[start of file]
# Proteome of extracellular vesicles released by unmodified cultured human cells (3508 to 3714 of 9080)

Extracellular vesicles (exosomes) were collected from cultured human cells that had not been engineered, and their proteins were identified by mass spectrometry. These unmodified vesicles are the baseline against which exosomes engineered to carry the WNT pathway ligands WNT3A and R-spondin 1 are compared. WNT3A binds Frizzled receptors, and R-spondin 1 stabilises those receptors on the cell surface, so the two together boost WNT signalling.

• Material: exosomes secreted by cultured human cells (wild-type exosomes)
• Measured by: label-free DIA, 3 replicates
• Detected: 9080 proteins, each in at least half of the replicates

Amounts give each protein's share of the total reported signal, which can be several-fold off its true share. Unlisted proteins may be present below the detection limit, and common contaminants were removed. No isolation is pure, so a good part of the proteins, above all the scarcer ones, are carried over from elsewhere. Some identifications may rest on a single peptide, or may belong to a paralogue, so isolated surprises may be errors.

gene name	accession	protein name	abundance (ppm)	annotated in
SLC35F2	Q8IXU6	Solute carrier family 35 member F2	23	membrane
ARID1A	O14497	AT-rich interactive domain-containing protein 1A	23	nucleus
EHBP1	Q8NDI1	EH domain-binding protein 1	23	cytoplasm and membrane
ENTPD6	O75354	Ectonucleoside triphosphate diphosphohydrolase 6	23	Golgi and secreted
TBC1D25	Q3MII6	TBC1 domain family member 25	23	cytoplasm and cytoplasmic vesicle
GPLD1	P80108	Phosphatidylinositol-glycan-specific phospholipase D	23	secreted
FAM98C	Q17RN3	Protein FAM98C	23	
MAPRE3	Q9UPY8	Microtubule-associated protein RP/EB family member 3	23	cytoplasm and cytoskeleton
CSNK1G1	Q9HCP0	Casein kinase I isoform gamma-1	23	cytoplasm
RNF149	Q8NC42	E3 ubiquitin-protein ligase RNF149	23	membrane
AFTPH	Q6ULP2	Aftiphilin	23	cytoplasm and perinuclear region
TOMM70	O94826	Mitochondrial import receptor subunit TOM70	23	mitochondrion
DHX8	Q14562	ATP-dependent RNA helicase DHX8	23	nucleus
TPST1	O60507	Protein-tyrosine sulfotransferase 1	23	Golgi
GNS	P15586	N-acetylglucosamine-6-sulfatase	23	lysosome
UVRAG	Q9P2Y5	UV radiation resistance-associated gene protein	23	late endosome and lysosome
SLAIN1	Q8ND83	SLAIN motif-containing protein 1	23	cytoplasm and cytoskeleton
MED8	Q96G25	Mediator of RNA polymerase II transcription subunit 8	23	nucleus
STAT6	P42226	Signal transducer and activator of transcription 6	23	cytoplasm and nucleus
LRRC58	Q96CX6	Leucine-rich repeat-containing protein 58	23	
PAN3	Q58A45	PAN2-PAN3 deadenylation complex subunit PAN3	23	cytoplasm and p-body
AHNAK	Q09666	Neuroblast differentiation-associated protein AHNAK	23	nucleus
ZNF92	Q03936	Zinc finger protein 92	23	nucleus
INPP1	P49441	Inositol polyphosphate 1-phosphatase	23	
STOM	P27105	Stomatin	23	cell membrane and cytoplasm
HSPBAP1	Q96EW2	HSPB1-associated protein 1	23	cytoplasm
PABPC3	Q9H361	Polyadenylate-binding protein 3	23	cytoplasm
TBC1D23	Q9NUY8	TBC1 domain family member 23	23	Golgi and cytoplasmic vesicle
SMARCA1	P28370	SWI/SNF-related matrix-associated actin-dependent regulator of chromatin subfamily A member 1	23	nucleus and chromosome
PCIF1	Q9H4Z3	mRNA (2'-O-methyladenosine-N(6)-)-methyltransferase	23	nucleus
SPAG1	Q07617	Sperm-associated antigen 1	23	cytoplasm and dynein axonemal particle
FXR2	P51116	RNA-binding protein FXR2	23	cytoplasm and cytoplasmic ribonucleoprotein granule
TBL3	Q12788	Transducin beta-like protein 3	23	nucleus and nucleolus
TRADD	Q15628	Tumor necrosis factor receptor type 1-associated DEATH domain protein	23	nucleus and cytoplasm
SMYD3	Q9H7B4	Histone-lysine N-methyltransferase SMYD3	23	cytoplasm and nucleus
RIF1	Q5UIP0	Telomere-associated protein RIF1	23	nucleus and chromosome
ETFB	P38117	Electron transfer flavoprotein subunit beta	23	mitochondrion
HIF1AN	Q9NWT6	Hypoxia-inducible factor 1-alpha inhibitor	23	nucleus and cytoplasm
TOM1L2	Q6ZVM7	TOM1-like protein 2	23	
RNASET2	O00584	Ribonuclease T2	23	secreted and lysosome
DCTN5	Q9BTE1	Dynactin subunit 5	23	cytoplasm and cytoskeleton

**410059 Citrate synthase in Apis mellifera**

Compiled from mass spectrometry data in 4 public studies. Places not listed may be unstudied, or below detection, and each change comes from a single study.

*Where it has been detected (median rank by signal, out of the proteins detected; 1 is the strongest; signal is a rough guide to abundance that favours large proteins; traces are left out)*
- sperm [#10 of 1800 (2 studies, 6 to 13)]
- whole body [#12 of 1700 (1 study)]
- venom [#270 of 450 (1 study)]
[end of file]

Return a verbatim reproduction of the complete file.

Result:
# Proteome of extracellular vesicles released by unmodified cultured human cells (3508 to 3714 of 9080)

Extracellular vesicles (exosomes) were collected from cultured human cells that had not been engineered, and their proteins were identified by mass spectrometry. These unmodified vesicles are the baseline against which exosomes engineered to carry the WNT pathway ligands WNT3A and R-spondin 1 are compared. WNT3A binds Frizzled receptors, and R-spondin 1 stabilises those receptors on the cell surface, so the two together boost WNT signalling.

• Material: exosomes secreted by cultured human cells (wild-type exosomes)
• Measured by: label-free DIA, 3 replicates
• Detected: 9080 proteins, each in at least half of the replicates

Amounts give each protein's share of the total reported signal, which can be several-fold off its true share. Unlisted proteins may be present below the detection limit, and common contaminants were removed. No isolation is pure, so a good part of the proteins, above all the scarcer ones, are carried over from elsewhere. Some identifications may rest on a single peptide, or may belong to a paralogue, so isolated surprises may be errors.

gene name	accession	protein name	abundance (ppm)	annotated in
SLC35F2	Q8IXU6	Solute carrier family 35 member F2	23	membrane
ARID1A	O14497	AT-rich interactive domain-containing protein 1A	23	nucleus
EHBP1	Q8NDI1	EH domain-binding protein 1	23	cytoplasm and membrane
ENTPD6	O75354	Ectonucleoside triphosphate diphosphohydrolase 6	23	Golgi and secreted
TBC1D25	Q3MII6	TBC1 domain family member 25	23	cytoplasm and cytoplasmic vesicle
GPLD1	P80108	Phosphatidylinositol-glycan-specific phospholipase D	23	secreted
FAM98C	Q17RN3	Protein FAM98C	23	
MAPRE3	Q9UPY8	Microtubule-associated protein RP/EB family member 3	23	cytoplasm and cytoskeleton
CSNK1G1	Q9HCP0	Casein kinase I isoform gamma-1	23	cytoplasm
RNF149	Q8NC42	E3 ubiquitin-protein ligase RNF149	23	membrane
AFTPH	Q6ULP2	Aftiphilin	23	cytoplasm and perinuclear region
TOMM70	O94826	Mitochondrial import receptor subunit TOM70	23	mitochondrion
DHX8	Q14562	ATP-dependent RNA helicase DHX8	23	nucleus
TPST1	O60507	Protein-tyrosine sulfotransferase 1	23	Golgi
GNS	P15586	N-acetylglucosamine-6-sulfatase	23	lysosome
UVRAG	Q9P2Y5	UV radiation resistance-associated gene protein	23	late endosome and lysosome
SLAIN1	Q8ND83	SLAIN motif-containing protein 1	23	cytoplasm and cytoskeleton
MED8	Q96G25	Mediator of RNA polymerase II transcription subunit 8	23	nucleus
STAT6	P42226	Signal transducer and activator of transcription 6	23	cytoplasm and nucleus
LRRC58	Q96CX6	Leucine-rich repeat-containing protein 58	23	
PAN3	Q58A45	PAN2-PAN3 deadenylation complex subunit PAN3	23	cytoplasm and p-body
AHNAK	Q09666	Neuroblast differentiation-associated protein AHNAK	23	nucleus
ZNF92	Q03936	Zinc finger protein 92	23	nucleus
INPP1	P49441	Inositol polyphosphate 1-phosphatase	23	
STOM	P27105	Stomatin	23	cell membrane and cytoplasm
HSPBAP1	Q96EW2	HSPB1-associated protein 1	23	cytoplasm
PABPC3	Q9H361	Polyadenylate-binding protein 3	23	cytoplasm
TBC1D23	Q9NUY8	TBC1 domain family member 23	23	Golgi and cytoplasmic vesicle
SMARCA1	P28370	SWI/SNF-related matrix-associated actin-dependent regulator of chromatin subfamily A member 1	23	nucleus and chromosome
PCIF1	Q9H4Z3	mRNA (2'-O-methyladenosine-N(6)-)-methyltransferase	23	nucleus
SPAG1	Q07617	Sperm-associated antigen 1	23	cytoplasm and dynein axonemal particle
FXR2	P51116	RNA-binding protein FXR2	23	cytoplasm and cytoplasmic ribonucleoprotein granule
TBL3	Q12788	Transducin beta-like protein 3	23	nucleus and nucleolus
TRADD	Q15628	Tumor necrosis factor receptor type 1-associated DEATH domain protein	23	nucleus and cytoplasm
SMYD3	Q9H7B4	Histone-lysine N-methyltransferase SMYD3	23	cytoplasm and nucleus
RIF1	Q5UIP0	Telomere-associated protein RIF1	23	nucleus and chromosome
ETFB	P38117	Electron transfer flavoprotein subunit beta	23	mitochondrion
HIF1AN	Q9NWT6	Hypoxia-inducible factor 1-alpha inhibitor	23	nucleus and cytoplasm
TOM1L2	Q6ZVM7	TOM1-like protein 2	23	
RNASET2	O00584	Ribonuclease T2	23	secreted and lysosome
DCTN5	Q9BTE1	Dynactin subunit 5	23	cytoplasm and cytoskeleton

**410059 Citrate synthase in Apis mellifera**

Compiled from mass spectrometry data in 4 public studies. Places not listed may be unstudied, or below detection, and each change comes from a single study.

*Where it has been detected (median rank by signal, out of the proteins detected; 1 is the strongest; signal is a rough guide to abundance that favours large proteins; traces are left out)*
- sperm [#10 of 1800 (2 studies, 6 to 13)]
- whole body [#12 of 1700 (1 study)]
- venom [#270 of 450 (1 study)]